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UN Partnership Forum and the 2030 Agenda – Deputy Secretary-General says "The Clock is Ticking"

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UN Partnership Forum and the 2030 Agenda – Deputy Secretary-General says "The Clock is Ticking"

ECOSOC - United Nations

On April 11th, representatives of the private sector, the civil society and governments gathered at the UN Partnership Forum to discuss how they can, together, best advance the Sustainable Development Goals (SDGs).

This year, in the concept note for the event, the organisers draw attention to the fact that the UN has changed its position on how best to achieve its 2030 goals, highlighting that now all stakeholders need to be involved in order for the targets to be realised, and not just the private sector.

"The last decade has seen partnerships in the field of sustainable development burgeoning and diversifying at an accelerated rate. Sustainable Development Goal No.17…recognizes the critical importance of multi-stakeholder partnerships for the achievement of the SDGs in all countries" ECOSOC said.

SDGs are a series of targets set out by the UN which aim to tackle the biggest issues facing the planet. The goals are to be achieved by the year 2030, and would hope to accomplish the eradication of wide-spread hunger, disease, denial of education, as well as fostering improvements in the rights for women and girls around the globe, combating the growing risks of climate change, and host of other items.

Speaking in the welcoming remarks for the day, UN Deputy Secretary-General, Ms. Amina Mohammed, reminded participants of the many continued threats facing the world today. "Climate change is ravaging the planet… staggering numbers of children and youth – especially girls and young women – still lack access to basic education and healthcare services, [and] people in many countries are starved of economic opportunities" she said. Ms. Mohammed made clear that while the "task is immense", many of the pathways to change are in "plain sight", adding that while "success is still possible", it requires difficult conversations on "the need to fill partnership skillset gaps, tackle financing shortfalls, and address data deficiencies".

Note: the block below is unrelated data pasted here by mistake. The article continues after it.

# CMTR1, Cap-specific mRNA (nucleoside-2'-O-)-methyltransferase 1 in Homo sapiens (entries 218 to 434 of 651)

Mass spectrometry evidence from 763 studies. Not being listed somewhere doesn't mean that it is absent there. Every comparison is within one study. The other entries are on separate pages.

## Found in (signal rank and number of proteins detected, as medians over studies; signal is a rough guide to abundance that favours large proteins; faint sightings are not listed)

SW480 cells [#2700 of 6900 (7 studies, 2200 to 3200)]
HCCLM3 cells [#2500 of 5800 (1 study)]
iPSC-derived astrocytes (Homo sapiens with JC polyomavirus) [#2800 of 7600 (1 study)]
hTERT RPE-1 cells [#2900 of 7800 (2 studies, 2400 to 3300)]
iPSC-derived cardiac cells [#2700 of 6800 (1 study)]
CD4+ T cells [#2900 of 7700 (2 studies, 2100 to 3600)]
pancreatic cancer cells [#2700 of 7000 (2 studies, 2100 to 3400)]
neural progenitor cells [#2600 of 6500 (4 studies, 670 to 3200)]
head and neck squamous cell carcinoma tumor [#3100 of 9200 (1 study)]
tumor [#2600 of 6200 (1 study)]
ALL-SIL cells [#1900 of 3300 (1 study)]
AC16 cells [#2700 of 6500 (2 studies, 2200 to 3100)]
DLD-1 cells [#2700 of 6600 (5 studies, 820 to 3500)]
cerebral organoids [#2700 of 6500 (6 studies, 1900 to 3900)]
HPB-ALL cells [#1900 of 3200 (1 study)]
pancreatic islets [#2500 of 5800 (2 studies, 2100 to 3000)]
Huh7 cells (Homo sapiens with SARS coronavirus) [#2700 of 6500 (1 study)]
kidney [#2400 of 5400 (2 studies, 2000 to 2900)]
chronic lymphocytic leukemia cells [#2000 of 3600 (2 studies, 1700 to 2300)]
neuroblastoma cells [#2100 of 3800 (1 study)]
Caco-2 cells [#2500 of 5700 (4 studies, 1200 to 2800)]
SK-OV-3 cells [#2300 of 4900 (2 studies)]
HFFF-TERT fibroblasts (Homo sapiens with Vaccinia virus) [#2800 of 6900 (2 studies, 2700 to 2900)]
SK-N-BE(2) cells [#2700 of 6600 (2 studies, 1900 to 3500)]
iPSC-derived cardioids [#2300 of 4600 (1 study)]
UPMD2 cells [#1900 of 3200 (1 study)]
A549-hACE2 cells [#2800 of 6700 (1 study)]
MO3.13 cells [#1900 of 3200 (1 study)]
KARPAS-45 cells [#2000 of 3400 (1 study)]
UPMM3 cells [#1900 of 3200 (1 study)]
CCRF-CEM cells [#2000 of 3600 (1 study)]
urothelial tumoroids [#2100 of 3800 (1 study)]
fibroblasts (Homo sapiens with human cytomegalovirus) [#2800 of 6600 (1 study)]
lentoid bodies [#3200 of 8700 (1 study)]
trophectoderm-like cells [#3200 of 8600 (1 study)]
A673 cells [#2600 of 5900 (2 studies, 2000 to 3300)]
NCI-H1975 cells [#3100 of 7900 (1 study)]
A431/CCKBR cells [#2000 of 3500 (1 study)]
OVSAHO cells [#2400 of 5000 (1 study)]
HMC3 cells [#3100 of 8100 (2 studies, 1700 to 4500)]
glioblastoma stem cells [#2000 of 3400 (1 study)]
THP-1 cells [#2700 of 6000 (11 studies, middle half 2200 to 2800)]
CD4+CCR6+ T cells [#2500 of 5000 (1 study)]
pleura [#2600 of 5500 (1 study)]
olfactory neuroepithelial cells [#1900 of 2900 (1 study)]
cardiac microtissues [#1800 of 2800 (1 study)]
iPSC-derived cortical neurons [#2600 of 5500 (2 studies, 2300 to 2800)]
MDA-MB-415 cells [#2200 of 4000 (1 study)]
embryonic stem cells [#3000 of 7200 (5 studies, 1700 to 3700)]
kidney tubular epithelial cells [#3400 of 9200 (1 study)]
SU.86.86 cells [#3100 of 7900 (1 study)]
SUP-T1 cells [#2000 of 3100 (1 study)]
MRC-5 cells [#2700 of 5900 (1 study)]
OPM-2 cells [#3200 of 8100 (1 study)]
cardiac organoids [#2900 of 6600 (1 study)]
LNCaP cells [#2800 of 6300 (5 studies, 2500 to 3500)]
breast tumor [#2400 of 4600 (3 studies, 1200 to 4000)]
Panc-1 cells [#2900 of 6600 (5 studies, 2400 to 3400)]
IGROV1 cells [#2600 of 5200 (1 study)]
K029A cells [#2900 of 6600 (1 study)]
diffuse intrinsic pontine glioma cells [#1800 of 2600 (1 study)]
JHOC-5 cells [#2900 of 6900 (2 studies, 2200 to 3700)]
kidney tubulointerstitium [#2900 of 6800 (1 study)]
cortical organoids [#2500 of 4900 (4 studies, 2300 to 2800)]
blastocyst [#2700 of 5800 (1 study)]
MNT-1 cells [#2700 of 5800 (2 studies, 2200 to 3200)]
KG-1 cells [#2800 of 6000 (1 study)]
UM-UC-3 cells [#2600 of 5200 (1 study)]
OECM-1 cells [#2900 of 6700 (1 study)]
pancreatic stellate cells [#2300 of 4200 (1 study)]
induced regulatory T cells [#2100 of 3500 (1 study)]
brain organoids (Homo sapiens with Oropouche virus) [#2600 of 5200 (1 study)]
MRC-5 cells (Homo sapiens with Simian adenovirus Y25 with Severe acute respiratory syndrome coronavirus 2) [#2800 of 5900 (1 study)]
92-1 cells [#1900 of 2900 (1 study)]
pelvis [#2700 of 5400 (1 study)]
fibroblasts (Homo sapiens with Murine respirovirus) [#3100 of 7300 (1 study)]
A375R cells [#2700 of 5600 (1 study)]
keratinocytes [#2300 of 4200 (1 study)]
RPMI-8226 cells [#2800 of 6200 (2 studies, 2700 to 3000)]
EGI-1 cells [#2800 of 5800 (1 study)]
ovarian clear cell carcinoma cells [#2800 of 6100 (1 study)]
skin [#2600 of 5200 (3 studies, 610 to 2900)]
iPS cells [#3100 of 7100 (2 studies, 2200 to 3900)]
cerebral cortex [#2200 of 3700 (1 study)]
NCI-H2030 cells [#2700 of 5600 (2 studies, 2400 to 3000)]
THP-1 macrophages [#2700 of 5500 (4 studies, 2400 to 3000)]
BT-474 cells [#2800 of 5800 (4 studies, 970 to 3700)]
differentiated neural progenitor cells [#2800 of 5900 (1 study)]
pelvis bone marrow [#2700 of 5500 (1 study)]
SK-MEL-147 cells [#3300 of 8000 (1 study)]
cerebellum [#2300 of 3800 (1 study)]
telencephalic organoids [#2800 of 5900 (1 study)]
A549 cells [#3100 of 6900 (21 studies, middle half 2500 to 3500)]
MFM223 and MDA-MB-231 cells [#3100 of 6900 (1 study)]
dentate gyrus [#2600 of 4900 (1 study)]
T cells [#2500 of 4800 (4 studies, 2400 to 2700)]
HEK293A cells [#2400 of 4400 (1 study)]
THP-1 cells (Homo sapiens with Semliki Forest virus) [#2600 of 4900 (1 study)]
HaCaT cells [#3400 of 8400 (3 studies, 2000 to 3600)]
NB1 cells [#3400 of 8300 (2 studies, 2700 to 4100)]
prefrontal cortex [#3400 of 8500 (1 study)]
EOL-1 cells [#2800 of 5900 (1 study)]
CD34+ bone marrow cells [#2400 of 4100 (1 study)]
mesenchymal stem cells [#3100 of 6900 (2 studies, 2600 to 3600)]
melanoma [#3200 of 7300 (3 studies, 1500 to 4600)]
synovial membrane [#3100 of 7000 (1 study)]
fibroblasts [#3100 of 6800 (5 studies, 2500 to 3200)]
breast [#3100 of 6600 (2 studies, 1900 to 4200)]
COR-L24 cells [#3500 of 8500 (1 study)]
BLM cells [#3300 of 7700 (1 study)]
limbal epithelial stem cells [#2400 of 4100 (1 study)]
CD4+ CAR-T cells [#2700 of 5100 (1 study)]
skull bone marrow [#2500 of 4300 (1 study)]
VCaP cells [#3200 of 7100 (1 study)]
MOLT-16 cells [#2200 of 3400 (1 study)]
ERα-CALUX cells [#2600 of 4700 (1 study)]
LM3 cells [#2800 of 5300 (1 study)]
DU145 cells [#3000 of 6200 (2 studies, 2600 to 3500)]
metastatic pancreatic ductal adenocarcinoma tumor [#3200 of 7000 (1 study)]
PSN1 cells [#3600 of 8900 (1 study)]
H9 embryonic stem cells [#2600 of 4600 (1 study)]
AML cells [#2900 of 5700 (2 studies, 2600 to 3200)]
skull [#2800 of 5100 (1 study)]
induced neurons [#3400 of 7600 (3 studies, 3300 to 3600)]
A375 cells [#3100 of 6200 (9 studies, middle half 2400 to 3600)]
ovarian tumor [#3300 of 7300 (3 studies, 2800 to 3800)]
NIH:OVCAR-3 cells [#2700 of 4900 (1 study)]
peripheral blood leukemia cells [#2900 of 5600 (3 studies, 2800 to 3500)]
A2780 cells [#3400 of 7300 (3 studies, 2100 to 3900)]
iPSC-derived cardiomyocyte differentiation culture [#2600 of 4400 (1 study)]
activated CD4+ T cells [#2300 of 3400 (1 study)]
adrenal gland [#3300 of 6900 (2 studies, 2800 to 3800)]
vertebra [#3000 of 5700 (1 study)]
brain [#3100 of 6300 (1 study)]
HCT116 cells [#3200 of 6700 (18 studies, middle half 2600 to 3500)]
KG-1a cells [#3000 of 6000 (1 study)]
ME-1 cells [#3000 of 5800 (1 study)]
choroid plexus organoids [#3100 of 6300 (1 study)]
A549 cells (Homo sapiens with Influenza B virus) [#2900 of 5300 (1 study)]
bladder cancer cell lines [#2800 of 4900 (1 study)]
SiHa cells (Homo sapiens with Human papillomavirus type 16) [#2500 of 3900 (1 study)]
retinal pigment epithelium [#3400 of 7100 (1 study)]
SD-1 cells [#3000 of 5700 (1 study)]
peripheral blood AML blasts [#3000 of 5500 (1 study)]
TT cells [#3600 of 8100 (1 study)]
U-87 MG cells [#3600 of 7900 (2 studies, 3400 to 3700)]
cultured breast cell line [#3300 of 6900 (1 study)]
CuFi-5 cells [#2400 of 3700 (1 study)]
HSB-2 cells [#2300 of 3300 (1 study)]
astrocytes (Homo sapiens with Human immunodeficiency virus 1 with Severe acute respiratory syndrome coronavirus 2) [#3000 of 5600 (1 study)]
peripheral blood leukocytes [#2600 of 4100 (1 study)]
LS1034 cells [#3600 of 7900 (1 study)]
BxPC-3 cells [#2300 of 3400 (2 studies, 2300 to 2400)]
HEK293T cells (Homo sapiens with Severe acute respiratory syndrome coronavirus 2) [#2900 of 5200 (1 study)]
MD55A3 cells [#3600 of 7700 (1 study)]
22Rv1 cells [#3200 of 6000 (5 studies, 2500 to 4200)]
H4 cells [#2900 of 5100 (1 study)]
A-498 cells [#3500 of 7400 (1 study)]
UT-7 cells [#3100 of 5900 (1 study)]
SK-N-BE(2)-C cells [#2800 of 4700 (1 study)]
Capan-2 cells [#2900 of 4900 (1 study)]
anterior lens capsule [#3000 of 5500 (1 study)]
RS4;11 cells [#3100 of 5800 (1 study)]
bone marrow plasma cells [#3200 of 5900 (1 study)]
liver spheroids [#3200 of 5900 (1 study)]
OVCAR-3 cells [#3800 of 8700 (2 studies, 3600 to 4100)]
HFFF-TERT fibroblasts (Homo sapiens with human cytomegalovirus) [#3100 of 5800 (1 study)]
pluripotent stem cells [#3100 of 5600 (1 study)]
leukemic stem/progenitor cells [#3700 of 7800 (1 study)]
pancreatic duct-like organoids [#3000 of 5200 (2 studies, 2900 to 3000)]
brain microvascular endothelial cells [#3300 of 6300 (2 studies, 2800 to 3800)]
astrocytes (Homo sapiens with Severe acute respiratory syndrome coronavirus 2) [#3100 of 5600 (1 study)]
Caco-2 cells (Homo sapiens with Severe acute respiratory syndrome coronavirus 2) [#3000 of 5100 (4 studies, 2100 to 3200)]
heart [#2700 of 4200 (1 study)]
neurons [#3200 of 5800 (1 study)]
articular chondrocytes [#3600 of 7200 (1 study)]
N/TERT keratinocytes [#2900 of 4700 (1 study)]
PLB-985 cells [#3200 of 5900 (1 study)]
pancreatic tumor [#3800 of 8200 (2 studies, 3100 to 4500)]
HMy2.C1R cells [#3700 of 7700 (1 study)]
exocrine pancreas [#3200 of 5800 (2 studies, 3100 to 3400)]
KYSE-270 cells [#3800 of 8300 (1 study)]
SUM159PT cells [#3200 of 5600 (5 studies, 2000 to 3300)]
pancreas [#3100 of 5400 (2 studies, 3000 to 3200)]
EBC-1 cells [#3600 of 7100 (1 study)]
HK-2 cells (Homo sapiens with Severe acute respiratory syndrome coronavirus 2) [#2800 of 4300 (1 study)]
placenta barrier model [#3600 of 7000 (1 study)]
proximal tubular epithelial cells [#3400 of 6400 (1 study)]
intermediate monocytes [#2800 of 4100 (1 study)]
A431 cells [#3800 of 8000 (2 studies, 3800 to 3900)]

Ahead of the World Economic Forum, Lise Kingo, Executive Director of UN Global Compact, the global corporate sustainability initiative that calls companies to do business responsibly, took the floor to encourage companies to take action to implement the SDGs. She stressed that local partnerships between governments, companies and the UN were key to scale impact and enforce sustainable development.

The event involved many representatives from the private sector. Sitting beside Ms. Kingo were representatives of OCP Group, a Moroccan company and a world leader in the phosphate fertilizer industry. The Group's representative outlined a number of OCP initiatives that comply with the SDGs while highlighting that a core part of OCP's overall philosophy is the building of robust ecosystems in all the communities in which the Group operates.

One of OCP's key initiatives is its Circular Economy Program to preserve scarce and vital resources such as water and biodiversity while promoting clean energies. Another key initiative launched by OCP is its Act4Community Program that shows OCP's commitment to have a strong and sustainable local social impact. This program encourages OCP's workforce to contribute in its ecosystem by fully supporting local communities to create sustainable economic projects and partnerships and to encourage the creation of startups, diverse entrepreneurship projects, etc.

The session moderator, Robert Skinner, who is also the executive director for UN partnerships, said that it was "important and nice to see the private sector more and more enthusiastic about the goals" and that OCP Group had "just about covered each of the 17 [sustainable development] goals" with what the Group mentioned.

Norine Kennedy, of USCIB, spoke during the event on behalf of the International Organization of Employers, to draw attention to the importance of pursuing inclusive business involvement in advancing UN aims and initiatives. "In light of the substantial challenges ahead in the UN 2030 Agenda for Sustainable Development, we should open the doors wide to partnership with the private sector", she said.

Ann Cairns, Vice Chairman of Mastercard, highlighted the need to enable the frameworks of partnerships to grow, stating that the challenge is to "build out an ecosystem that works, country by country, for partnerships, and people have to be able to use that system".

The conference also included the UN Secretary-General's Envoy for Youth, Ms. Jayathma Wickramanayake, who conveyed much of the conclusions of the recent UN Youth Forum. She called for a new collective approach to resolving the world's challenges, and an increase to efforts made by the international community, in particular, actions in tackling climate change.

Speaking during the closing session, ECOSOC President, Inga Rhonda King discussed how the day demonstrated that multi-stakeholder partnerships are helping to implement the 2030 Agenda. She noted that participants had shown examples of how more governments are trying to develop partnership platforms which facilitate a society-wide approach. And finally, she expressed hope that the forum would continue to encourage and promote dialogue among partners and member states.

The events of the week, and other discussions, are part of the ongoing UN initiative to improve the efficacy of its own efforts, with a progress report regarding implementation to be issued to member states around the 21st of May 2019.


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